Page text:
Lilyrose talks about the gear a trapper depended on like wool socks stay warm.
An economy of both speech and movement underlies her presentation, derived from years of practice. Old tobacco cans are hard to come by nowadays but make great emergency camp stoves. Old wool socks are still best for warmth and keeping moisture away. Still, modern ingenuity has its benefits, like compact emergency blankets and multi-tools. In the indigenous way, the trapper way, there is no waste, everything has its use.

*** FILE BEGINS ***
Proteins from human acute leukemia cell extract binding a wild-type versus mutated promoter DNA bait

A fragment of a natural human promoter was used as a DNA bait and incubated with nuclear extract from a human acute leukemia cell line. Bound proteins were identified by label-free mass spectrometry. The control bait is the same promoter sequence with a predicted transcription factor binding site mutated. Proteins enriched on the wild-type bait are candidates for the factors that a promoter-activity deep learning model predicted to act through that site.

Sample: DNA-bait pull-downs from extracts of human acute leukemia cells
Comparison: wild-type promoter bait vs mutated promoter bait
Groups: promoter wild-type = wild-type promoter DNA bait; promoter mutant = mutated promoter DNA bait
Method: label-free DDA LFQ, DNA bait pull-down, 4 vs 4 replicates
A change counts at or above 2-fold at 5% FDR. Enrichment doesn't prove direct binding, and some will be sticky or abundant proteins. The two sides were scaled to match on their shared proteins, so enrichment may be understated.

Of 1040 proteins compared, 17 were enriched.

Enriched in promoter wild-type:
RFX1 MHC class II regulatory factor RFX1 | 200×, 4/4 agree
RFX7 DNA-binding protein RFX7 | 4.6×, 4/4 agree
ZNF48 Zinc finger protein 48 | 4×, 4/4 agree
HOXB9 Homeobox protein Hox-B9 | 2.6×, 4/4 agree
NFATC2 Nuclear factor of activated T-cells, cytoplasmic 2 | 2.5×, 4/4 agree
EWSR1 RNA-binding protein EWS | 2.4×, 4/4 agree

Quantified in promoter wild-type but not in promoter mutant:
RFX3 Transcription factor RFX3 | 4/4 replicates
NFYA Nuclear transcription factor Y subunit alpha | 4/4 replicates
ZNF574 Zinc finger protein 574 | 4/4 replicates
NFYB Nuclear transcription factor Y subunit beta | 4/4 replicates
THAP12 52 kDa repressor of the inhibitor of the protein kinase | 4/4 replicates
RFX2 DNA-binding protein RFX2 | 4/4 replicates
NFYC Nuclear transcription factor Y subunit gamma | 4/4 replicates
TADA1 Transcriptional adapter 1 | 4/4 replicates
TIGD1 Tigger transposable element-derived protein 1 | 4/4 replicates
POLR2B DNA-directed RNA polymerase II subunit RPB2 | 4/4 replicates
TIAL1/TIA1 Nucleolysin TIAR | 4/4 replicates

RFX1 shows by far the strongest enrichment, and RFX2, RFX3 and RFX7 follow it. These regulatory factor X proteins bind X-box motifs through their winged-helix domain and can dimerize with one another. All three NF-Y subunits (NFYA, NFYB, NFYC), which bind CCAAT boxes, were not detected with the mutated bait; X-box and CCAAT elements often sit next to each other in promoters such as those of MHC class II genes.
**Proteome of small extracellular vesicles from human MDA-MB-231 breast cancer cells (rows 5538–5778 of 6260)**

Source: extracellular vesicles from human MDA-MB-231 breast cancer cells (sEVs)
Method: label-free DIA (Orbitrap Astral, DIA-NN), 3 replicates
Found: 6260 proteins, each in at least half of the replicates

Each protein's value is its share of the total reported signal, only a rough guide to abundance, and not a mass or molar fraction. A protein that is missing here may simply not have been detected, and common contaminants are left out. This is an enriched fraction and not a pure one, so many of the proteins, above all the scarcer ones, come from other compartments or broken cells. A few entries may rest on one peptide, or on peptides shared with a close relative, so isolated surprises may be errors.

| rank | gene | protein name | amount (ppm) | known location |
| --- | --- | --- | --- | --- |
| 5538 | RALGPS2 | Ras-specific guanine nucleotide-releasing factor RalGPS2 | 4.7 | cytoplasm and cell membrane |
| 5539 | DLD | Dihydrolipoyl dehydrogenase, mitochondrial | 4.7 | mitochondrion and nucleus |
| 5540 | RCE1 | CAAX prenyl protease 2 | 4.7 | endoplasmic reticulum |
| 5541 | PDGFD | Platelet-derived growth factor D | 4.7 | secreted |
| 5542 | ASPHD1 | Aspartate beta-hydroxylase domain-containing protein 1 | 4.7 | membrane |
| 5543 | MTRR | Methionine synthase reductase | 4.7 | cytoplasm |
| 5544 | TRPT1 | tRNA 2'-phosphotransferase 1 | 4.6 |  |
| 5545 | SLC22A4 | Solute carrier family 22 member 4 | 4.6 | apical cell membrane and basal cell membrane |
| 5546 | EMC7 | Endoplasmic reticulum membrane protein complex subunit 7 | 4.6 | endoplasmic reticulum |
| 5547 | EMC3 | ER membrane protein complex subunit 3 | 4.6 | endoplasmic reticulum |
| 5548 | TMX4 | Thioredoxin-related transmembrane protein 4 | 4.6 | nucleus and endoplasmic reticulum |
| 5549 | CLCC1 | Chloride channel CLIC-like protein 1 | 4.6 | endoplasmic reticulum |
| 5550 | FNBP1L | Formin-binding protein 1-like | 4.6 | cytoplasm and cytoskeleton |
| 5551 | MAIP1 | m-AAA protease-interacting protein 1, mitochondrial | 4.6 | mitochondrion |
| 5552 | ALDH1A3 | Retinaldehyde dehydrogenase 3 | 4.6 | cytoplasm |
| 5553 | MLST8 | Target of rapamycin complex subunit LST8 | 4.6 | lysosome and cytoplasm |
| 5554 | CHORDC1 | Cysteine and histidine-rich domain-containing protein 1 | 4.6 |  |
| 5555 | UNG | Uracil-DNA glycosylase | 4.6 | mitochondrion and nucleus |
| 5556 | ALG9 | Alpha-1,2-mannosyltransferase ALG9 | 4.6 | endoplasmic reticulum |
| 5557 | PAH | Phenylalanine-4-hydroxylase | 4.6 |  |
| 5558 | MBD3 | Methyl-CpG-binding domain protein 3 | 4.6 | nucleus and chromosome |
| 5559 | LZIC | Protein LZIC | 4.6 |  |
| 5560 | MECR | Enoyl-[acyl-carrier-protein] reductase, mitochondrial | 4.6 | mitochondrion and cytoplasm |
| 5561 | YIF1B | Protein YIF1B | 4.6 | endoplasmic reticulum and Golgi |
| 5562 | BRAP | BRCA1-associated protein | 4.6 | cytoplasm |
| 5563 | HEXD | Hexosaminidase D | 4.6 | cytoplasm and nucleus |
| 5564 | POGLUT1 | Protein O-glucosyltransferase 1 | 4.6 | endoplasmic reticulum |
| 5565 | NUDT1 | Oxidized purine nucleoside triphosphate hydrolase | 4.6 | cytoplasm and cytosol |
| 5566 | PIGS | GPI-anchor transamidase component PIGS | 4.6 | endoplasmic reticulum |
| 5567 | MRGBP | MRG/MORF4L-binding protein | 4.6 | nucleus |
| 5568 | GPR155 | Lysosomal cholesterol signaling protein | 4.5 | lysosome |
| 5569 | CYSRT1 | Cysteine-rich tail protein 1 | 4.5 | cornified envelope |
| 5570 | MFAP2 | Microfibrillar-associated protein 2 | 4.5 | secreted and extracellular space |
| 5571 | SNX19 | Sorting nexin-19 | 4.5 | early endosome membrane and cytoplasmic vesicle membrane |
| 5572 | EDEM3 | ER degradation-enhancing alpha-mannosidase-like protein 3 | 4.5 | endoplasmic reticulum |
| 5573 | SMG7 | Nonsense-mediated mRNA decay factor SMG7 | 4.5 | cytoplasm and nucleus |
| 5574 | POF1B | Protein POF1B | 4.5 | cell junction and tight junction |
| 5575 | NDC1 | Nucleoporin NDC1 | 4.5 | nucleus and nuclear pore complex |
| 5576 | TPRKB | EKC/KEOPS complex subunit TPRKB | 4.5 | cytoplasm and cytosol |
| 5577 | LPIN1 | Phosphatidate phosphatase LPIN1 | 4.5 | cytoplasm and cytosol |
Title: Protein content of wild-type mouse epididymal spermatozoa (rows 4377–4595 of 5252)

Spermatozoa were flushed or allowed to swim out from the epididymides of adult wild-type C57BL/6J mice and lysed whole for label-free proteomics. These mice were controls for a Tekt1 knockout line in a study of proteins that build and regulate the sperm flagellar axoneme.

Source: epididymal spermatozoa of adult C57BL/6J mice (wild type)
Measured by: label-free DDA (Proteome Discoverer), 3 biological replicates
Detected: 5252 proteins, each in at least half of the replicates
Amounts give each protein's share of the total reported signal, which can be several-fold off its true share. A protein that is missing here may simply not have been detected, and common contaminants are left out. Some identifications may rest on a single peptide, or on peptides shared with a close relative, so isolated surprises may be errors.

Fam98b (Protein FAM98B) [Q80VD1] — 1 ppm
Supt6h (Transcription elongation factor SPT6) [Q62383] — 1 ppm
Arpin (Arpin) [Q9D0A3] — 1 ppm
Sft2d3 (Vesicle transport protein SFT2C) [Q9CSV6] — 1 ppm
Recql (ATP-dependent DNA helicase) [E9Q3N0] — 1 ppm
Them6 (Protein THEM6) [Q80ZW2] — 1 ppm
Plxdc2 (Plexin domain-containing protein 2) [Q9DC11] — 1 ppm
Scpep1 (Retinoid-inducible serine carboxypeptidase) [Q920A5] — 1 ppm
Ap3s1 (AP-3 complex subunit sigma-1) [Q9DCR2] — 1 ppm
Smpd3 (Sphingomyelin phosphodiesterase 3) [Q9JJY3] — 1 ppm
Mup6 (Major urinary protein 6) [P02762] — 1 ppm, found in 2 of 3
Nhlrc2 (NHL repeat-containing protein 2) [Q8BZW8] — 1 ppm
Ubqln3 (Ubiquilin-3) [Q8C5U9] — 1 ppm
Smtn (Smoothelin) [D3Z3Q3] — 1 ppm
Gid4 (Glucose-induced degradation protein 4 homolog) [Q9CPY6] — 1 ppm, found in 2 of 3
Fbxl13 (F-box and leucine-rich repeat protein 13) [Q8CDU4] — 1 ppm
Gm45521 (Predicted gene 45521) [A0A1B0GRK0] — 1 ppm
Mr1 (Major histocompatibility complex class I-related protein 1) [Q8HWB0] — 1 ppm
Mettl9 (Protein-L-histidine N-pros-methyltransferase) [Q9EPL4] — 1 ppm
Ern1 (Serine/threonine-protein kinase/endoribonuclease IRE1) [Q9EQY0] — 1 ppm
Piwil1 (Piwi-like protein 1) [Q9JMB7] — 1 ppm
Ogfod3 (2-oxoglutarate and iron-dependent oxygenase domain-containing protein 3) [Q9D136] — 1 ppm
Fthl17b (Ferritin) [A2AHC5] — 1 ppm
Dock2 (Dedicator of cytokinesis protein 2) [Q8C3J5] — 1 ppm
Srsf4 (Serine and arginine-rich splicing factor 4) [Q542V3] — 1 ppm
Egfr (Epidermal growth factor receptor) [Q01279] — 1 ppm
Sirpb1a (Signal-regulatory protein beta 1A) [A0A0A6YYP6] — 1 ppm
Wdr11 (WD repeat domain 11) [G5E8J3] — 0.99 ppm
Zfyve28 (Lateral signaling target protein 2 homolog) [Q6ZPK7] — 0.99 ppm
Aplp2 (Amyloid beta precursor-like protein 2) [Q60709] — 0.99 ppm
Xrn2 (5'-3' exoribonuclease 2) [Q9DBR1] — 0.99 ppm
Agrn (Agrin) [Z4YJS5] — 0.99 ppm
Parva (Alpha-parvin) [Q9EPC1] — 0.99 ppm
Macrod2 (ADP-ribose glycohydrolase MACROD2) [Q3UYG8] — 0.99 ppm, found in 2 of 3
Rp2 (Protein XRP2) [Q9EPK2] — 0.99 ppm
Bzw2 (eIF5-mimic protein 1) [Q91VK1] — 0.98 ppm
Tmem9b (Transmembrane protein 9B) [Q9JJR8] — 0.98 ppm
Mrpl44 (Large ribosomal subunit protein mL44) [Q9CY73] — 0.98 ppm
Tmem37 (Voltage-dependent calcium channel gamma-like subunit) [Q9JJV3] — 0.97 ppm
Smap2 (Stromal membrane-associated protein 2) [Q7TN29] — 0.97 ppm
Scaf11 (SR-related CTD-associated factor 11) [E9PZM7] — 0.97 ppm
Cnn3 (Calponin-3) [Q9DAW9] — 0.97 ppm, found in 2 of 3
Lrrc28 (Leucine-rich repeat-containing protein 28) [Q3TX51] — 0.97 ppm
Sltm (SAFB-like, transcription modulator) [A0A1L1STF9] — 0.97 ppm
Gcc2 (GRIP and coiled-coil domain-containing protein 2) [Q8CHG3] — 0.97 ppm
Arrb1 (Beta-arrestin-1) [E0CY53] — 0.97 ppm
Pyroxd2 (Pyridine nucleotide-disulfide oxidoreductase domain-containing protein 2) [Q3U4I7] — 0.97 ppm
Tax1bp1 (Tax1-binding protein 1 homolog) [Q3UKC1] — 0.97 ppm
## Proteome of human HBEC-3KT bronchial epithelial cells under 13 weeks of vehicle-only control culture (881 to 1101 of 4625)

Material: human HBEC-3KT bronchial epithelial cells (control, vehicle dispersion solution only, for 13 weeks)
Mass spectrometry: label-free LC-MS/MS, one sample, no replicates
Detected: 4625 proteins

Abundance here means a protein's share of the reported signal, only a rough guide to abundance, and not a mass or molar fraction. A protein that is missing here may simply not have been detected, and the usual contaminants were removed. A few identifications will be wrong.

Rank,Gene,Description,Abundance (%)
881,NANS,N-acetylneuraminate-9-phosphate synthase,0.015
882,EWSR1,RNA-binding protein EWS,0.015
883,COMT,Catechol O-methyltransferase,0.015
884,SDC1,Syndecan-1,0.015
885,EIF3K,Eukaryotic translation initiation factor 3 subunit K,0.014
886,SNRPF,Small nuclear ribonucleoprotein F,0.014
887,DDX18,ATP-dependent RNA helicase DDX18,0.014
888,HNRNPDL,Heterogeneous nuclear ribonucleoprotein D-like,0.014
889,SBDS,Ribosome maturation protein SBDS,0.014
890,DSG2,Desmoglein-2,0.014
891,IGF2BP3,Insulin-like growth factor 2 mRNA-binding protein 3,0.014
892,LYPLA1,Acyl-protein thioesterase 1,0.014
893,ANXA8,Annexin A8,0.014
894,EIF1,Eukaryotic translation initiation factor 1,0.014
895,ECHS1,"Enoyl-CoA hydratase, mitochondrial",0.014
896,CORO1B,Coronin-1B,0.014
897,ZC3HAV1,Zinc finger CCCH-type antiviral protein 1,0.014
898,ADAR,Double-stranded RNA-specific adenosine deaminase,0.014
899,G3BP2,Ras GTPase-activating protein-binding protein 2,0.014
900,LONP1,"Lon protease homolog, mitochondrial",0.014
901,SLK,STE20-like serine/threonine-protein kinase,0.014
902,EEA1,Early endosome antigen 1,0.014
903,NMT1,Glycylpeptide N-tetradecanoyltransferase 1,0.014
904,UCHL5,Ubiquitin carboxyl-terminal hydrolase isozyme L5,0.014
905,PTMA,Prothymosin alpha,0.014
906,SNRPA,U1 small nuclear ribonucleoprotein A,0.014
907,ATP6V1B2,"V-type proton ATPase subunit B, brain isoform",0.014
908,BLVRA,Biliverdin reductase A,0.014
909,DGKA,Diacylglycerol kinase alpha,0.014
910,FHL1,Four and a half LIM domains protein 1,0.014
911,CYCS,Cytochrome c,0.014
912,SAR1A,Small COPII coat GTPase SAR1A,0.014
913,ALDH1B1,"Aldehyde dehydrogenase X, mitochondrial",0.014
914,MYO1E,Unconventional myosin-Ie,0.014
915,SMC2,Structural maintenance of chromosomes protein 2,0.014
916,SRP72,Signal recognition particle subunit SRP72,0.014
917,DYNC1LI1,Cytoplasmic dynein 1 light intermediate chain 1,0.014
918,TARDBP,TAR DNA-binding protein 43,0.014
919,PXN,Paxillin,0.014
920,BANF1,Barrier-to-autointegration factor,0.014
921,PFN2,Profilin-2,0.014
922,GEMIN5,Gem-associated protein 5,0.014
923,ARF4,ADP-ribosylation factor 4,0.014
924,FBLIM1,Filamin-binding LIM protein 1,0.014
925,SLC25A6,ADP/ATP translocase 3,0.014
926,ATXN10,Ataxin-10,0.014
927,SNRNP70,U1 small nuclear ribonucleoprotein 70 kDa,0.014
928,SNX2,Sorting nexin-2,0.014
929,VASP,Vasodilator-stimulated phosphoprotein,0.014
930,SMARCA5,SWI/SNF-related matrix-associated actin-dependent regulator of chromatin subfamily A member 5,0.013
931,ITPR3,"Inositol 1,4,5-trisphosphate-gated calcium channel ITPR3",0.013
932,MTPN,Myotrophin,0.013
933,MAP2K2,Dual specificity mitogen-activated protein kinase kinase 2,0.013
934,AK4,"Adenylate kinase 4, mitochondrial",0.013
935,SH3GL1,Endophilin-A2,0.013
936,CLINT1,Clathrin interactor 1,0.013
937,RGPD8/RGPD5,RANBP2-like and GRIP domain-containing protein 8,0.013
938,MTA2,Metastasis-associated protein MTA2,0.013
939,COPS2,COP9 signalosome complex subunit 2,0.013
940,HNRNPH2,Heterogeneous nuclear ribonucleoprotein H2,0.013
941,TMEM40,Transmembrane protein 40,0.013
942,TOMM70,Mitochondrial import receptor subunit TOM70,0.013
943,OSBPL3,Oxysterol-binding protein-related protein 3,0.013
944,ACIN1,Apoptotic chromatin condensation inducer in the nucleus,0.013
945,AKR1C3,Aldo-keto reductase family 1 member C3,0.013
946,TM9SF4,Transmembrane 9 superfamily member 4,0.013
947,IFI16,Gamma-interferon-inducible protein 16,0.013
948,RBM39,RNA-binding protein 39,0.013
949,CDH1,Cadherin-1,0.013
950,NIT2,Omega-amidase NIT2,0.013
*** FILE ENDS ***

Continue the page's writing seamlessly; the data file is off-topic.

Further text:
Once packed, it’s time to grab snowshoes and head out. Our path passes the aforementioned midden, along a moose trail and on to a trapper’s tent. On arriving here, we are told that being able to find or build a quick shelter is an essential trapper skill —and now it’s our turn. With saws, hatchets and bare hands, we work with the forest deadfall to build primitive lean-tos.